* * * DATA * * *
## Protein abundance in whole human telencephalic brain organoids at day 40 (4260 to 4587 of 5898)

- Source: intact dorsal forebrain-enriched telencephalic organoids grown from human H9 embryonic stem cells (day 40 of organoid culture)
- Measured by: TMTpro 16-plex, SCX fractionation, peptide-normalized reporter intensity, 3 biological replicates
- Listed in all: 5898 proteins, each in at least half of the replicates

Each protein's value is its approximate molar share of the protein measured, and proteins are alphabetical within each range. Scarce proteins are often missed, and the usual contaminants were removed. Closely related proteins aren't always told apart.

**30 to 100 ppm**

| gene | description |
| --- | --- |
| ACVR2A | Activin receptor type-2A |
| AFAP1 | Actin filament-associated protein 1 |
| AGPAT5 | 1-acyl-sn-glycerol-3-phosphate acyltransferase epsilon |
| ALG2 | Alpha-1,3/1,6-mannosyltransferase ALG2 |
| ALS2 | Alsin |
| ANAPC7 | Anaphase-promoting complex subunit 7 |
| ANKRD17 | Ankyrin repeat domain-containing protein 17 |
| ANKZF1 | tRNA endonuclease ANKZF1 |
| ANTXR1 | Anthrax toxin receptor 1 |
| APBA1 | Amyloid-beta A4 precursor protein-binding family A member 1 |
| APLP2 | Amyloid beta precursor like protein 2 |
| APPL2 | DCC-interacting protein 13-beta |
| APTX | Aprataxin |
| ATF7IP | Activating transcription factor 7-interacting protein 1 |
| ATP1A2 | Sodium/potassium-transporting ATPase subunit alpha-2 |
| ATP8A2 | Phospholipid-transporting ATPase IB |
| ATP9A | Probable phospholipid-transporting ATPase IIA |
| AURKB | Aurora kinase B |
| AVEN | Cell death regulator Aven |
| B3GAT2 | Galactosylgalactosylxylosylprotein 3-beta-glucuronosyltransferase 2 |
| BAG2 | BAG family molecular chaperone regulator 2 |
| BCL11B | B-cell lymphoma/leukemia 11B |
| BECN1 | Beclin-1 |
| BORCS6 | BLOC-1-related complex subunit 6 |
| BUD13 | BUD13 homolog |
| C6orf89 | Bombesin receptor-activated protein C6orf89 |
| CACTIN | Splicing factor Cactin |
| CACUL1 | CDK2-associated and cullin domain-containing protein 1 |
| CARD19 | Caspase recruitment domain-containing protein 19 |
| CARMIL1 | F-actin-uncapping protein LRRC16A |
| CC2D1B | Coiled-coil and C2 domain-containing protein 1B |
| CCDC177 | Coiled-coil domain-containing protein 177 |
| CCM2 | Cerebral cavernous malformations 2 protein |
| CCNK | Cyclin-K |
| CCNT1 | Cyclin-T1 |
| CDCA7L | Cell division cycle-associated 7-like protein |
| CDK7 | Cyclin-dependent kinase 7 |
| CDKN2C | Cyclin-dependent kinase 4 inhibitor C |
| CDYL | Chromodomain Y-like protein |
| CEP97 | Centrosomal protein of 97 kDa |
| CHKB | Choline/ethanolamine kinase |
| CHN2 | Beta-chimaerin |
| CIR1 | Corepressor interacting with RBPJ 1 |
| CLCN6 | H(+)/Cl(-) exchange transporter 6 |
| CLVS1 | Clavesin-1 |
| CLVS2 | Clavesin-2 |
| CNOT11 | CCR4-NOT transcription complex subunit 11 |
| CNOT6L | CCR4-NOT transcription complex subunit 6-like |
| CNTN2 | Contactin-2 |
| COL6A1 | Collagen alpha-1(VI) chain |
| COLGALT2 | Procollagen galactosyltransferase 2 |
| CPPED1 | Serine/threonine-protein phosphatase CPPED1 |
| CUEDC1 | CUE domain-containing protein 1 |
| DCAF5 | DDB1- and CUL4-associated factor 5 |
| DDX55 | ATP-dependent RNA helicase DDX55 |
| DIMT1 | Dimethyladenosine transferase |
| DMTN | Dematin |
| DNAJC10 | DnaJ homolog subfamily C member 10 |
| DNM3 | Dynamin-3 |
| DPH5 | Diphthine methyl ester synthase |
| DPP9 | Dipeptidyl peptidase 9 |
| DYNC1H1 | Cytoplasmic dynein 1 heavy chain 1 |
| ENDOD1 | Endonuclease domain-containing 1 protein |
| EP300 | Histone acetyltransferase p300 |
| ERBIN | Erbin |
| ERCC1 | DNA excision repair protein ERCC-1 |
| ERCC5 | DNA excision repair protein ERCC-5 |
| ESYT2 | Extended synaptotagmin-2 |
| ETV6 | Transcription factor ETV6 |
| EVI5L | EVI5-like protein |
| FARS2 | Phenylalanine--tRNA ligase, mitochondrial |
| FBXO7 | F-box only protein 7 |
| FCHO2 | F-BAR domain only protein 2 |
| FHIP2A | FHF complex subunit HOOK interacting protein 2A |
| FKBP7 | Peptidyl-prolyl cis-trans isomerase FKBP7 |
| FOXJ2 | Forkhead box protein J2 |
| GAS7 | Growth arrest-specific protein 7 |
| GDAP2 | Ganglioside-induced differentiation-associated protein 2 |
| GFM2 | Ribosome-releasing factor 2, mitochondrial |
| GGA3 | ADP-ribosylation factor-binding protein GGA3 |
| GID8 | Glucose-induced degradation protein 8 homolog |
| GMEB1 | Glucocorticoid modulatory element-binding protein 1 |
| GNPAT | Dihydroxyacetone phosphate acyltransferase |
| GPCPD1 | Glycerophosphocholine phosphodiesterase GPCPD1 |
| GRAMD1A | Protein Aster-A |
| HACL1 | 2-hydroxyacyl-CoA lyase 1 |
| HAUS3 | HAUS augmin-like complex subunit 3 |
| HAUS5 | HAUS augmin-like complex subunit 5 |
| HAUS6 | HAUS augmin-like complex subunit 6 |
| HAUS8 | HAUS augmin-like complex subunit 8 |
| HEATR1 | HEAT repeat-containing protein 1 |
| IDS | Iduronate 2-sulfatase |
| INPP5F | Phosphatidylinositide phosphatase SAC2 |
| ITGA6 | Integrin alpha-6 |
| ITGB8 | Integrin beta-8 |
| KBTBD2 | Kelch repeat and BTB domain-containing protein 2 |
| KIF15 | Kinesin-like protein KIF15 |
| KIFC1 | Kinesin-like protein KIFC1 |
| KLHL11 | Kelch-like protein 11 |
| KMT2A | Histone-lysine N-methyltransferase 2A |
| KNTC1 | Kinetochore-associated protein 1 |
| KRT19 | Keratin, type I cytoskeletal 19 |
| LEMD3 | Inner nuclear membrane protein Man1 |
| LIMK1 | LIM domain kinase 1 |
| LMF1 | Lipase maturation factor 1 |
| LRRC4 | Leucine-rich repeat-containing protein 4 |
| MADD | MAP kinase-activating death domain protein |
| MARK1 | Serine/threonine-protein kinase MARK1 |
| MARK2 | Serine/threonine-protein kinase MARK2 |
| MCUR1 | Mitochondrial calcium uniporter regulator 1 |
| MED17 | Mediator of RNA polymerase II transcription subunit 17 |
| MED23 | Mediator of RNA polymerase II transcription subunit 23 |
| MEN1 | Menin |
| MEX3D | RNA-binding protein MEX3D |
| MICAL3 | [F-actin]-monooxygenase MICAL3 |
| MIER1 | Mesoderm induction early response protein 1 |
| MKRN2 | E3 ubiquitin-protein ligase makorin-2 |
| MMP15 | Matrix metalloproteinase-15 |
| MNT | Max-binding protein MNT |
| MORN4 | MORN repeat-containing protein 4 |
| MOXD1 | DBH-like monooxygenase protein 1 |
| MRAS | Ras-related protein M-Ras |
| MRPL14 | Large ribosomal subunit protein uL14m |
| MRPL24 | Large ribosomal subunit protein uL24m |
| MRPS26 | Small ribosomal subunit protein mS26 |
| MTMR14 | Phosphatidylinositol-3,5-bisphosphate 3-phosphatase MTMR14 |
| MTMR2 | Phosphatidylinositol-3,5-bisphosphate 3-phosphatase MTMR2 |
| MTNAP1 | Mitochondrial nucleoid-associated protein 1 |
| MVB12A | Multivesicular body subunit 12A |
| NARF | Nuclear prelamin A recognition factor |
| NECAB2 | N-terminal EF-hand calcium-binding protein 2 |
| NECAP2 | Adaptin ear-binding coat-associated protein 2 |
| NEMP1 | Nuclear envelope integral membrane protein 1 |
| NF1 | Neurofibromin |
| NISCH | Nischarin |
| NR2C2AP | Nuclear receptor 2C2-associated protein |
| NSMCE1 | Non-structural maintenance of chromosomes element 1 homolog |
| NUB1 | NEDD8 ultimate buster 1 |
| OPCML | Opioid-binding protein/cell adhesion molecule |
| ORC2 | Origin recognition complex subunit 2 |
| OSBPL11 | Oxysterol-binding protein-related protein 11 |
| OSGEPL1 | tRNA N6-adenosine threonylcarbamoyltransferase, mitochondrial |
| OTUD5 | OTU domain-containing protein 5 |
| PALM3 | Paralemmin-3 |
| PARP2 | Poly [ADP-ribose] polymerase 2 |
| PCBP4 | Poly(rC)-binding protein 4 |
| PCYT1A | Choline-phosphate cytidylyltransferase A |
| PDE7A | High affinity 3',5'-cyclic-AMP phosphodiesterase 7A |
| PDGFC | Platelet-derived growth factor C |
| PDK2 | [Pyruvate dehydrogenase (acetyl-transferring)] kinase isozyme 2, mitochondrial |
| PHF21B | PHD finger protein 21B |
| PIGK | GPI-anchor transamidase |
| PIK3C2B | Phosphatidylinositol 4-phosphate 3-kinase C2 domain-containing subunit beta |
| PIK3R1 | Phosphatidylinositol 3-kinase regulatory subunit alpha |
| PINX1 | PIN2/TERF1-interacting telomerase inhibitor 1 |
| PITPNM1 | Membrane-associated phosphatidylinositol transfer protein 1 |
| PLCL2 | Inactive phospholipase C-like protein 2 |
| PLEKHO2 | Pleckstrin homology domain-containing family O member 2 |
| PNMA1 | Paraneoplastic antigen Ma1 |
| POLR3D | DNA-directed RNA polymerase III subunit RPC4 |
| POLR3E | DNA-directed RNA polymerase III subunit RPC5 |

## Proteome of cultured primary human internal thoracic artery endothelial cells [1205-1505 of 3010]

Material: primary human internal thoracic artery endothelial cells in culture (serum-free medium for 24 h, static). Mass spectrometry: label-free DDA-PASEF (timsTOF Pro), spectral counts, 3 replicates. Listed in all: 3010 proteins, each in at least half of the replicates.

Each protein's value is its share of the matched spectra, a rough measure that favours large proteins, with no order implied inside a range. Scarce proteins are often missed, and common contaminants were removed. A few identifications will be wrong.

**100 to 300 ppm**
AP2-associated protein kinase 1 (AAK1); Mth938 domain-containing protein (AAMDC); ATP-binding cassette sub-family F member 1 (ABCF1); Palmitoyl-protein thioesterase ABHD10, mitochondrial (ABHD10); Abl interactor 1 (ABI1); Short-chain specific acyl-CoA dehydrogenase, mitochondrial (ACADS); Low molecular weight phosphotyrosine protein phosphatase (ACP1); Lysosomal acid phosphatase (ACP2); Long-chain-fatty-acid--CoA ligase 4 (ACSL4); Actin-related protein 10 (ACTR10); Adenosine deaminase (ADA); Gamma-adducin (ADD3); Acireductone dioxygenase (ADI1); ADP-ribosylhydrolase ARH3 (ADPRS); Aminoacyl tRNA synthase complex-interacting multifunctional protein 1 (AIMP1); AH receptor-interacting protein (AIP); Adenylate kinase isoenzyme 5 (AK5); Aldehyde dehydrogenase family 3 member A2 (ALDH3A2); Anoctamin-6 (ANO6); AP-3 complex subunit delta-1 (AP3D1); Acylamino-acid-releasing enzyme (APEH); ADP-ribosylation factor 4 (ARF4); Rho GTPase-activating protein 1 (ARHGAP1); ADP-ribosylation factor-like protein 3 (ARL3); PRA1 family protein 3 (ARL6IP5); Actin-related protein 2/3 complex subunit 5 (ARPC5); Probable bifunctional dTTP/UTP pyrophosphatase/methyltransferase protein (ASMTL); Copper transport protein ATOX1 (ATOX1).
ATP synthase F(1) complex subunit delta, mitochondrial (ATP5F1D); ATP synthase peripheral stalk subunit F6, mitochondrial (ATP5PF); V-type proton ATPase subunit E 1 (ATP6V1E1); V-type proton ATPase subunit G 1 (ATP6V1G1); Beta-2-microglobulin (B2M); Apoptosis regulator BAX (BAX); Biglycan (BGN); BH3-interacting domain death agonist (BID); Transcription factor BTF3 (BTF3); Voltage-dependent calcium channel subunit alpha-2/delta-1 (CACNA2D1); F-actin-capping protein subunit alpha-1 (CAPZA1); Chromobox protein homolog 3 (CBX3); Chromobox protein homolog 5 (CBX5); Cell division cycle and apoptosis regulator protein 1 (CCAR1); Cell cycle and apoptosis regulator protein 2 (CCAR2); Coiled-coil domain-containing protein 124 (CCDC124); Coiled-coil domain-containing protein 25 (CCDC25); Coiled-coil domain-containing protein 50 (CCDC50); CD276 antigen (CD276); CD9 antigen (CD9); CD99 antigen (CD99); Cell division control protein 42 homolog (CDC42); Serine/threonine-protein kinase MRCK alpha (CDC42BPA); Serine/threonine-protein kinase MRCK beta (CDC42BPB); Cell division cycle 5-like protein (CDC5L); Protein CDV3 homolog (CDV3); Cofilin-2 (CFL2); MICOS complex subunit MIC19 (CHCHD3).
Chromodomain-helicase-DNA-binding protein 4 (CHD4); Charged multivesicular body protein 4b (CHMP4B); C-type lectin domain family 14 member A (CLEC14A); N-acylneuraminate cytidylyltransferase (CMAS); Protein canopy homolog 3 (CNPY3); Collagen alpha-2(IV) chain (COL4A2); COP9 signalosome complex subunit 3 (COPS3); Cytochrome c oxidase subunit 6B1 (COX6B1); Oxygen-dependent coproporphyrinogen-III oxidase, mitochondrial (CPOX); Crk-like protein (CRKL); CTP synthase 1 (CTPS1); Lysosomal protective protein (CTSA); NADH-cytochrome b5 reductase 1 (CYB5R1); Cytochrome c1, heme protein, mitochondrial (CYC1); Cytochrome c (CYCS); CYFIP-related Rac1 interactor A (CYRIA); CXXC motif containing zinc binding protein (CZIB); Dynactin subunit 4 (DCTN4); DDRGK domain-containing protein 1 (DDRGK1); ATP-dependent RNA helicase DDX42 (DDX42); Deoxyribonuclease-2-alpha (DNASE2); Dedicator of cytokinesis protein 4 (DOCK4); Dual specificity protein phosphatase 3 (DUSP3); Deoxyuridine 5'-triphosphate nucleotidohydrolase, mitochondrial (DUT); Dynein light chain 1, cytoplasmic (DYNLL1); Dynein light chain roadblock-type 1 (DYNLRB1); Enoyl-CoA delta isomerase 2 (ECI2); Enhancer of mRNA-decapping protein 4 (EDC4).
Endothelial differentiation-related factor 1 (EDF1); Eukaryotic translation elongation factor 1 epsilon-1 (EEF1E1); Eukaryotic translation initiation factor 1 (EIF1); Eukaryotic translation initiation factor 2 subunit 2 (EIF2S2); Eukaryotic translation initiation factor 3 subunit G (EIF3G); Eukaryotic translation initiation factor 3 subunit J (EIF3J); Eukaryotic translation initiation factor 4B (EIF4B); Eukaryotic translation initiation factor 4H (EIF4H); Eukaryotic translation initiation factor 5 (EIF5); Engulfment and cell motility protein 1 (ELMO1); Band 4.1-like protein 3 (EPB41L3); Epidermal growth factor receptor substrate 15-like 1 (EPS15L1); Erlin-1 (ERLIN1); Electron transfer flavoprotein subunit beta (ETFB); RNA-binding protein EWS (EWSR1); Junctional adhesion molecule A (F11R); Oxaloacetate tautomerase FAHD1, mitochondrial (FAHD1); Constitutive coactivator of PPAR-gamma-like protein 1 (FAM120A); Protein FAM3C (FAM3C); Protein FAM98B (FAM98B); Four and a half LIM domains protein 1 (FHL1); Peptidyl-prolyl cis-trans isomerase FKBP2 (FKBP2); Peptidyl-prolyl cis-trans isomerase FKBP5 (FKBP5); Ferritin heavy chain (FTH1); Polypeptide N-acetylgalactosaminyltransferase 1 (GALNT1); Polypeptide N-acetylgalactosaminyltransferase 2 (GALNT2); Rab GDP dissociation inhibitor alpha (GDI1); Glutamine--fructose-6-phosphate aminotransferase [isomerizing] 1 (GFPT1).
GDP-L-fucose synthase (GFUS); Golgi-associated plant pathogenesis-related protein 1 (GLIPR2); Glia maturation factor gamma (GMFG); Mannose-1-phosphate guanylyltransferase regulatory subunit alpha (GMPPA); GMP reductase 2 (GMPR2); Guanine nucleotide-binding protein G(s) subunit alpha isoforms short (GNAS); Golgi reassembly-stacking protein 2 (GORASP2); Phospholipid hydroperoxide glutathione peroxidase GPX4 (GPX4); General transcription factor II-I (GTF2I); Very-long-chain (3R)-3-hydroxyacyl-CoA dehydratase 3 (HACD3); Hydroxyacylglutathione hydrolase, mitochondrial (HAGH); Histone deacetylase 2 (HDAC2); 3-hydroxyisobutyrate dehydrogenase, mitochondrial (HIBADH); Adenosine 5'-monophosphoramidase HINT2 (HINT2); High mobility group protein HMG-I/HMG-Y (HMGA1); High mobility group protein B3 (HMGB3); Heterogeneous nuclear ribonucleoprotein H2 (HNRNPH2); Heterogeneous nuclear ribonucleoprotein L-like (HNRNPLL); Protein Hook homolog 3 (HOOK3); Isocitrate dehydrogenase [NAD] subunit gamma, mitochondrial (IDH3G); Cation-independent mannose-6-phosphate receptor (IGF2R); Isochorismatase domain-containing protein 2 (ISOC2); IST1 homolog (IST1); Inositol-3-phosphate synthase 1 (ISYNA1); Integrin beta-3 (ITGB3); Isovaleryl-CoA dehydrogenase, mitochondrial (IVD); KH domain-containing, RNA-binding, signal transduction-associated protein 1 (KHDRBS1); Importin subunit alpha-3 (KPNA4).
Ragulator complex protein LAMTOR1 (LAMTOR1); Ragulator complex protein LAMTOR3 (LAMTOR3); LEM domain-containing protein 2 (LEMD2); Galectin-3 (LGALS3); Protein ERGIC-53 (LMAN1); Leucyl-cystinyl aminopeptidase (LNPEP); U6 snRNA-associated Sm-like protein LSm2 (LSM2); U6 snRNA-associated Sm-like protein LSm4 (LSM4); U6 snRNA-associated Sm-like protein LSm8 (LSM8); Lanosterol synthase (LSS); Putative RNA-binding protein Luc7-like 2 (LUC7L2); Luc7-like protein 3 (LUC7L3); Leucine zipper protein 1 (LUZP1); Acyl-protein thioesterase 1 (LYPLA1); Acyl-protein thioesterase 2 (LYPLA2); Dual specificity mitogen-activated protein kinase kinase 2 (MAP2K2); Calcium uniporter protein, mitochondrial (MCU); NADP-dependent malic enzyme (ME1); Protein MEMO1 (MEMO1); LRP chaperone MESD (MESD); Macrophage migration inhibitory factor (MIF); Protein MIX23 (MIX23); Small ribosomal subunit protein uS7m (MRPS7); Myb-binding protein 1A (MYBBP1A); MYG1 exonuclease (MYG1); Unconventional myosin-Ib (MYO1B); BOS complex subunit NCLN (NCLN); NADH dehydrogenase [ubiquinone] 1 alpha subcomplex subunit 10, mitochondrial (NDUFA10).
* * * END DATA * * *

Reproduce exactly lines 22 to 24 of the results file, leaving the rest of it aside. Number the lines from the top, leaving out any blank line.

| ATF7IP | Activating transcription factor 7-interacting protein 1 |
| ATP1A2 | Sodium/potassium-transporting ATPase subunit alpha-2 |
| ATP8A2 | Phospholipid-transporting ATPase IB |